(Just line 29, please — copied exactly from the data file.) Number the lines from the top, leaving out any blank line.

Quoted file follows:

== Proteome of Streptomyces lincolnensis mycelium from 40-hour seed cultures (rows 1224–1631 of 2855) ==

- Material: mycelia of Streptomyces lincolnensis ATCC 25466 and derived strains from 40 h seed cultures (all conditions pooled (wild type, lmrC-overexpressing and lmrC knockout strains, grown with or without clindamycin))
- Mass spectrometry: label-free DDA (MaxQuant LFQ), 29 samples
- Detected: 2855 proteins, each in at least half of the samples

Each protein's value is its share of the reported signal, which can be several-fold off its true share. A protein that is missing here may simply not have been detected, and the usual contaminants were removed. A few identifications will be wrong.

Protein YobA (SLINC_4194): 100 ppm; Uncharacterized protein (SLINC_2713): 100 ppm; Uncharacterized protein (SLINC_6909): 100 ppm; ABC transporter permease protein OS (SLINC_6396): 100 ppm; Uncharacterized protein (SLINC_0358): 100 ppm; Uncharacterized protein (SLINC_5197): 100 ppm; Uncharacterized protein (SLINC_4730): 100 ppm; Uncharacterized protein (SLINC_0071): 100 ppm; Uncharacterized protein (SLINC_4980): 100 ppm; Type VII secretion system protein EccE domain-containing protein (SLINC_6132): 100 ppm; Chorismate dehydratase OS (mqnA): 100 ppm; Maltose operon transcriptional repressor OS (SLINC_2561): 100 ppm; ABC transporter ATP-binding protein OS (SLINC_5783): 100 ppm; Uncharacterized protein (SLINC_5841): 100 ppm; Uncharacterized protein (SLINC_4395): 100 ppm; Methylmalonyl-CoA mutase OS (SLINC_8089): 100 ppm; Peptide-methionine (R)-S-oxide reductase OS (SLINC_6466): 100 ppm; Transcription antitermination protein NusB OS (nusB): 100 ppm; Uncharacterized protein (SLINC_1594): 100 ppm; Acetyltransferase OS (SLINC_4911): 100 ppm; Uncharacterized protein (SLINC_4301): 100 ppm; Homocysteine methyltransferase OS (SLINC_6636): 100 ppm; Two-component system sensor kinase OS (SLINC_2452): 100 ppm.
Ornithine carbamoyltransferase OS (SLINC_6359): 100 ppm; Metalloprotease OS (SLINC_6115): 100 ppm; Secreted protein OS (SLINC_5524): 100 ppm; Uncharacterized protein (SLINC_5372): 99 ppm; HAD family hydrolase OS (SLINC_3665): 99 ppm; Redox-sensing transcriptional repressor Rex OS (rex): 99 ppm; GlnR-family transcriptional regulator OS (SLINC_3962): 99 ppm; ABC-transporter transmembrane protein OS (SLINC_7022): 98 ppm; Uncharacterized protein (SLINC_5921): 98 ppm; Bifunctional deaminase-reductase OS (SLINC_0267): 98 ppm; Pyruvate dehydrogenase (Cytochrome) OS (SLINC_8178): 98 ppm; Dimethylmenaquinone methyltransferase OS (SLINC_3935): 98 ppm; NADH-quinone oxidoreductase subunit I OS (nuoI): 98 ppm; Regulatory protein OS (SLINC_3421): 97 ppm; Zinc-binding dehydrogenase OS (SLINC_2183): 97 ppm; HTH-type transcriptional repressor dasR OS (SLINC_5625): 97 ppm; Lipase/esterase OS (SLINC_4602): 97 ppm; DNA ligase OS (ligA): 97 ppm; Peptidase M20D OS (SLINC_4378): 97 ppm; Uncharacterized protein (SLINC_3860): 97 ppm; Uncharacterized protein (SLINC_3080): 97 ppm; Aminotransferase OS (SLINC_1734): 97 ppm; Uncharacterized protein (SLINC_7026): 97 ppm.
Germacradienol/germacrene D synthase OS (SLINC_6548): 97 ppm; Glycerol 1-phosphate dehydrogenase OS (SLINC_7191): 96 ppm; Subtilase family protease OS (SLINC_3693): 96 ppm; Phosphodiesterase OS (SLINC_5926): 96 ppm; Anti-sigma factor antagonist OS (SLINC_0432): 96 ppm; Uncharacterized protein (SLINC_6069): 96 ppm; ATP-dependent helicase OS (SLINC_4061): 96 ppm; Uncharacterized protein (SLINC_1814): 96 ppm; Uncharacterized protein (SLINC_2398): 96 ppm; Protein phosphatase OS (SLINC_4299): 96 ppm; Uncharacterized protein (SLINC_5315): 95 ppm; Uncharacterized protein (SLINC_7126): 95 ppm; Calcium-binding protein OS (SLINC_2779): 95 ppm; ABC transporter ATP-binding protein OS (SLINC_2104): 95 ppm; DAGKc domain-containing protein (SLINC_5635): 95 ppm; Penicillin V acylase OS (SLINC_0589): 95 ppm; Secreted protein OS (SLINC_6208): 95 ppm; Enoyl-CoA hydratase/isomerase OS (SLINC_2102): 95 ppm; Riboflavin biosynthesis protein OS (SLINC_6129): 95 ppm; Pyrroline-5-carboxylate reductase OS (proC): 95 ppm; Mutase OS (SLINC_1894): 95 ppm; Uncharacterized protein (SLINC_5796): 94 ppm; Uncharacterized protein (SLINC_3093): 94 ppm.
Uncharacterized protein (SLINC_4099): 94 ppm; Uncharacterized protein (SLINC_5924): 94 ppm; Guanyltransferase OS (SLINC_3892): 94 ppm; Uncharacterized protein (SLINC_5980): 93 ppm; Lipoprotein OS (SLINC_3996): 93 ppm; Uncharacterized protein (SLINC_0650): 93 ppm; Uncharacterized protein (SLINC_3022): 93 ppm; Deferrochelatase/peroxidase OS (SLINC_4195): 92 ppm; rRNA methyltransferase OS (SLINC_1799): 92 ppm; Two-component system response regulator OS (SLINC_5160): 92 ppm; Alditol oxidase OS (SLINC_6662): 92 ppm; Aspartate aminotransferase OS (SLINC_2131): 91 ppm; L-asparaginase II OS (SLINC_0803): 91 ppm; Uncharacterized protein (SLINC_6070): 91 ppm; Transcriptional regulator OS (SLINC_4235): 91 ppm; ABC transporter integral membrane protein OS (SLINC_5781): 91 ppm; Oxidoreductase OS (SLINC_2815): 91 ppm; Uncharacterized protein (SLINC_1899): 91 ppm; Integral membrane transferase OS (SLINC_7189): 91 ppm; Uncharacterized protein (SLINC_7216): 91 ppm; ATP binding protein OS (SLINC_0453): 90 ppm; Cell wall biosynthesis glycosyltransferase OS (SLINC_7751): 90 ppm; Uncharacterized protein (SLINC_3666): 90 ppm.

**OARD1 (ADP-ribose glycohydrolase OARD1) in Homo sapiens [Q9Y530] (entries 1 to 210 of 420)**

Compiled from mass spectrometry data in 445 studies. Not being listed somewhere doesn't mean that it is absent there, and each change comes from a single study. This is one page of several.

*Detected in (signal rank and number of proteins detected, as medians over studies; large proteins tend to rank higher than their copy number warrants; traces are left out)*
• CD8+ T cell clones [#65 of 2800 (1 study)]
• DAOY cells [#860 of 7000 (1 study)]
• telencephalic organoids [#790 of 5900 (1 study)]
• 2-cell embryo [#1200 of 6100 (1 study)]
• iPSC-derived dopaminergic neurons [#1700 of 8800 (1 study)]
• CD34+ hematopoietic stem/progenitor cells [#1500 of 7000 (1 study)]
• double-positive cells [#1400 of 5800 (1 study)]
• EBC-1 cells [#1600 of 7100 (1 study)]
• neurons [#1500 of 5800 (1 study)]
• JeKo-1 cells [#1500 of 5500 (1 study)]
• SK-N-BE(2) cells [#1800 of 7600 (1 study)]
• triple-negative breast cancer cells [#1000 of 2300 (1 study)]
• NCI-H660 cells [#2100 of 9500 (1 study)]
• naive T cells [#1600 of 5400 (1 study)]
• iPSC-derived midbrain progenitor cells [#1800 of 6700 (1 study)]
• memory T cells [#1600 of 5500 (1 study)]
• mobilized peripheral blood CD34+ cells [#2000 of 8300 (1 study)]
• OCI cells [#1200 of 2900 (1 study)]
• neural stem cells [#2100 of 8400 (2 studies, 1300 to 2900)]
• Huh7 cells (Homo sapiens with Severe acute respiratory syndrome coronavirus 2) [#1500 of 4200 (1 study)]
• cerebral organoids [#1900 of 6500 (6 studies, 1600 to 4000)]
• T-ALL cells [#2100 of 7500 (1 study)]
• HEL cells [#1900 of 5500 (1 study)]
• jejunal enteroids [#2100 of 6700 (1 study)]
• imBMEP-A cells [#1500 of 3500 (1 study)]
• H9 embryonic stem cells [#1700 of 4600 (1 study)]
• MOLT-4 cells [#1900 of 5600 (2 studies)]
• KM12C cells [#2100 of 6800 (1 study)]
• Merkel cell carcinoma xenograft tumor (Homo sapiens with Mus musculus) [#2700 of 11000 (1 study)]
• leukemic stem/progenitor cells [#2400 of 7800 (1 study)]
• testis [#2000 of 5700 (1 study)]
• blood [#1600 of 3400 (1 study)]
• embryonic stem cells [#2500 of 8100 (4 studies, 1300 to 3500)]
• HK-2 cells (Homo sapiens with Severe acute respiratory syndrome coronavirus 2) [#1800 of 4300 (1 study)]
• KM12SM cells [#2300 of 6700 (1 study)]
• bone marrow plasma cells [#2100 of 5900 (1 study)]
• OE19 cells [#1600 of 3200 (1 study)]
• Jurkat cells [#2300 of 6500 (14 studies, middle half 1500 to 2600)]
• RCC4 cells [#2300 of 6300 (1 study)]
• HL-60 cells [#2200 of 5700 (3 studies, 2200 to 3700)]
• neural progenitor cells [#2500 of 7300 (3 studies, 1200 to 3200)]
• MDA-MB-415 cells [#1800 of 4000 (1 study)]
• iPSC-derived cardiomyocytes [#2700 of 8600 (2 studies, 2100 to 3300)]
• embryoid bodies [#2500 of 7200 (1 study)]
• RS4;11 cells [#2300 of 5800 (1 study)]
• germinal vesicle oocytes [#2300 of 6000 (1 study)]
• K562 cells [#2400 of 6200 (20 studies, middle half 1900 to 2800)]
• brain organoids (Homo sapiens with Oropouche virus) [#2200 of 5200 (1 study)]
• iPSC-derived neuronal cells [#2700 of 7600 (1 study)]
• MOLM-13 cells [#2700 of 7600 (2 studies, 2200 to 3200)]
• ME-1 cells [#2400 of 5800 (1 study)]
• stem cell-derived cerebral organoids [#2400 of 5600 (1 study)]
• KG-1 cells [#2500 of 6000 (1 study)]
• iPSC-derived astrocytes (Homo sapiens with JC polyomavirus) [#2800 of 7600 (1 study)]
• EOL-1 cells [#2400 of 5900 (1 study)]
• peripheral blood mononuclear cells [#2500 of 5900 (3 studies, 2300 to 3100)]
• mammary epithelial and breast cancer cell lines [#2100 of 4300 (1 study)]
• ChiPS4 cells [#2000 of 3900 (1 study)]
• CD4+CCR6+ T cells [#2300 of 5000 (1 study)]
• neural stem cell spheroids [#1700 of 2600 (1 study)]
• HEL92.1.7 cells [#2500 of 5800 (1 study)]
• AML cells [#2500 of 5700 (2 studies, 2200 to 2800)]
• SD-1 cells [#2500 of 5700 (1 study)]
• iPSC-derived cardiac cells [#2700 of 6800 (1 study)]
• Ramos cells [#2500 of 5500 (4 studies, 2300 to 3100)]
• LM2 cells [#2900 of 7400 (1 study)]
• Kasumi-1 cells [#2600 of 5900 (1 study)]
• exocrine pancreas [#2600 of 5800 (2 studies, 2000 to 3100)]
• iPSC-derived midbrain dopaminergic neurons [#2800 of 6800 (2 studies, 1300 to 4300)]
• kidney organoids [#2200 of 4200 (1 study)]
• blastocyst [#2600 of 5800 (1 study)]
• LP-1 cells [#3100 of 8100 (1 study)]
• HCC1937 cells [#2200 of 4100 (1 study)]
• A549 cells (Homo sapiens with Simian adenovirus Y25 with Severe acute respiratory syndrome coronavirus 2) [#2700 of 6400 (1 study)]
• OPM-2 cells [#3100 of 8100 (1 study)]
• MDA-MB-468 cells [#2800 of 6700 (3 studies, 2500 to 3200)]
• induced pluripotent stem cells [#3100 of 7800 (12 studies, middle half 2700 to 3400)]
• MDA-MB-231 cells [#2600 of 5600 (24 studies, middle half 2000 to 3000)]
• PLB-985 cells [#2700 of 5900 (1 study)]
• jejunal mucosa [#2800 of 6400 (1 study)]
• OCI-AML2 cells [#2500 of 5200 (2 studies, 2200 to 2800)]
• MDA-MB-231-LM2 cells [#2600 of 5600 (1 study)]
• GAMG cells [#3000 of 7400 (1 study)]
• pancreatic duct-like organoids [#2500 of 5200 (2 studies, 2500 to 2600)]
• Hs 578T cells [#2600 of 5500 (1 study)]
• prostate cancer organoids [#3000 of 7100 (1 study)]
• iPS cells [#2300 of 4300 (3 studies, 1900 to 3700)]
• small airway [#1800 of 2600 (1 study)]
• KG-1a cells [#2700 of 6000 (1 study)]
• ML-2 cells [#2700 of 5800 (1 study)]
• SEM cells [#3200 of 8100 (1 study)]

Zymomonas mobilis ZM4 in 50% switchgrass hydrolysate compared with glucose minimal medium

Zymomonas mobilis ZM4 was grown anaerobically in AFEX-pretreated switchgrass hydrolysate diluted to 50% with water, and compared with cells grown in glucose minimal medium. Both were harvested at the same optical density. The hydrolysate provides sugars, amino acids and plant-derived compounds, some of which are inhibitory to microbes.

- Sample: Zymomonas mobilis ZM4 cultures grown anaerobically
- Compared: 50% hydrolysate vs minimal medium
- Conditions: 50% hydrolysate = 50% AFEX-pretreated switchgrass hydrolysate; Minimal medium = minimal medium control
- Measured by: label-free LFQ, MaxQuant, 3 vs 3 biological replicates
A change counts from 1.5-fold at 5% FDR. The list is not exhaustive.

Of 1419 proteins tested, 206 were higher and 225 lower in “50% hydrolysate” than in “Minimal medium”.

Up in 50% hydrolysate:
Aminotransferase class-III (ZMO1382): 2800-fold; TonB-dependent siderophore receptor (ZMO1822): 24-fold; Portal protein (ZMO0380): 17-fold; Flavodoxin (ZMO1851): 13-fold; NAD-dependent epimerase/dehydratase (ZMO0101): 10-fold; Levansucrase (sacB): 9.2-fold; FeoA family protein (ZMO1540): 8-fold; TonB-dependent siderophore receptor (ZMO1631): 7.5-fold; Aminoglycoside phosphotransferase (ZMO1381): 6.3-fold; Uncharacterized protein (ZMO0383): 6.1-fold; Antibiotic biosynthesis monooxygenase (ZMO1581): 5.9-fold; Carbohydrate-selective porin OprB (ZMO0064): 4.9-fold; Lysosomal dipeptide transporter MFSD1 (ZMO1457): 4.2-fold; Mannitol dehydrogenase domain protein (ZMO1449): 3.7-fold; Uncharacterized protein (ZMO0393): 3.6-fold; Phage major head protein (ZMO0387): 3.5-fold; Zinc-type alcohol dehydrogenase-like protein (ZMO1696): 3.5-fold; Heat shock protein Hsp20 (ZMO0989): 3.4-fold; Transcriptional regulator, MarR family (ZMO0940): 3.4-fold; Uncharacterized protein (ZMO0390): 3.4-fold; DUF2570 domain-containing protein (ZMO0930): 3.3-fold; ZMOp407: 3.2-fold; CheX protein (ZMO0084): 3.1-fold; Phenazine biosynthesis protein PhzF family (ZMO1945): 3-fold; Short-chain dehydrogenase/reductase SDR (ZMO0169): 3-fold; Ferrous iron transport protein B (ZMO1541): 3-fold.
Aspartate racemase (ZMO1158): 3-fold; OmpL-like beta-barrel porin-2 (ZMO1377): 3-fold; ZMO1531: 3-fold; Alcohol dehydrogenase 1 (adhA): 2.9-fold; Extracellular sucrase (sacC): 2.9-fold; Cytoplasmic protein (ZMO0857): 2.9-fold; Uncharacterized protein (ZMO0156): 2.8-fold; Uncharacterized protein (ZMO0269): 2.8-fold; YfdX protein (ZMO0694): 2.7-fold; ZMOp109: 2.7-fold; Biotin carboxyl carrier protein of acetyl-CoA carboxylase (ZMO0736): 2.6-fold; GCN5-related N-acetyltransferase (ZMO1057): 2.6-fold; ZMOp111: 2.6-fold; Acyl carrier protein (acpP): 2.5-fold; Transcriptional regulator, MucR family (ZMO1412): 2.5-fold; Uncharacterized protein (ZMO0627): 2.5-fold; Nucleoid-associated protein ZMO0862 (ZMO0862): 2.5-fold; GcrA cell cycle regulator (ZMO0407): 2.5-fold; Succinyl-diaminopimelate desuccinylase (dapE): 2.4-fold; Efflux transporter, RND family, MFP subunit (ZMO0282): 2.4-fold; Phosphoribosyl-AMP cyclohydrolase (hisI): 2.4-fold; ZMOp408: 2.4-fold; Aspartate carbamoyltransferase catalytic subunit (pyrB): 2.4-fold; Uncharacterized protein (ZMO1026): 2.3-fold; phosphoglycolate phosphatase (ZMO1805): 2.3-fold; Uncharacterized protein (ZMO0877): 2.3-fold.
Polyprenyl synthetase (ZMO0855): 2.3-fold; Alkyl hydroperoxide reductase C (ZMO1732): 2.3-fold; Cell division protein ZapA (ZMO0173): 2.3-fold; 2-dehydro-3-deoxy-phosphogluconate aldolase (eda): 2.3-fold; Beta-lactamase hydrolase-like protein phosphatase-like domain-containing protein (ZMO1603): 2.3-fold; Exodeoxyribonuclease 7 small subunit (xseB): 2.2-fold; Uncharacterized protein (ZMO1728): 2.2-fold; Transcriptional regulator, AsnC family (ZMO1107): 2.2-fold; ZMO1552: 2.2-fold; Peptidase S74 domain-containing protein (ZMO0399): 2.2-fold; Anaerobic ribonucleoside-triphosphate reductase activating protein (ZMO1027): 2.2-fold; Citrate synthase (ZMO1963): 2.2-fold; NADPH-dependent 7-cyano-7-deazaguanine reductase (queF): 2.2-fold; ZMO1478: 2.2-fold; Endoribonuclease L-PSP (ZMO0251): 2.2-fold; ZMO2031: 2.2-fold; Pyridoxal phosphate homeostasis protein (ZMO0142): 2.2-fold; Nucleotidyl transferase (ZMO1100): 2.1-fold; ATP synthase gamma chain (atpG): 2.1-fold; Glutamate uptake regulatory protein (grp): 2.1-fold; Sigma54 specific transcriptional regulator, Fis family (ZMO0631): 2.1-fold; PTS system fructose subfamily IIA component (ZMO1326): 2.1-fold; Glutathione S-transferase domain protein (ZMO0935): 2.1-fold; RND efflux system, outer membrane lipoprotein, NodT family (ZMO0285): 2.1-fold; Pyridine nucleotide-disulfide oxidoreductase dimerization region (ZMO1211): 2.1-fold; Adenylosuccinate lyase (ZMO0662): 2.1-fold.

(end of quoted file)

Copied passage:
• mobilized peripheral blood CD34+ cells [#2000 of 8300 (1 study)]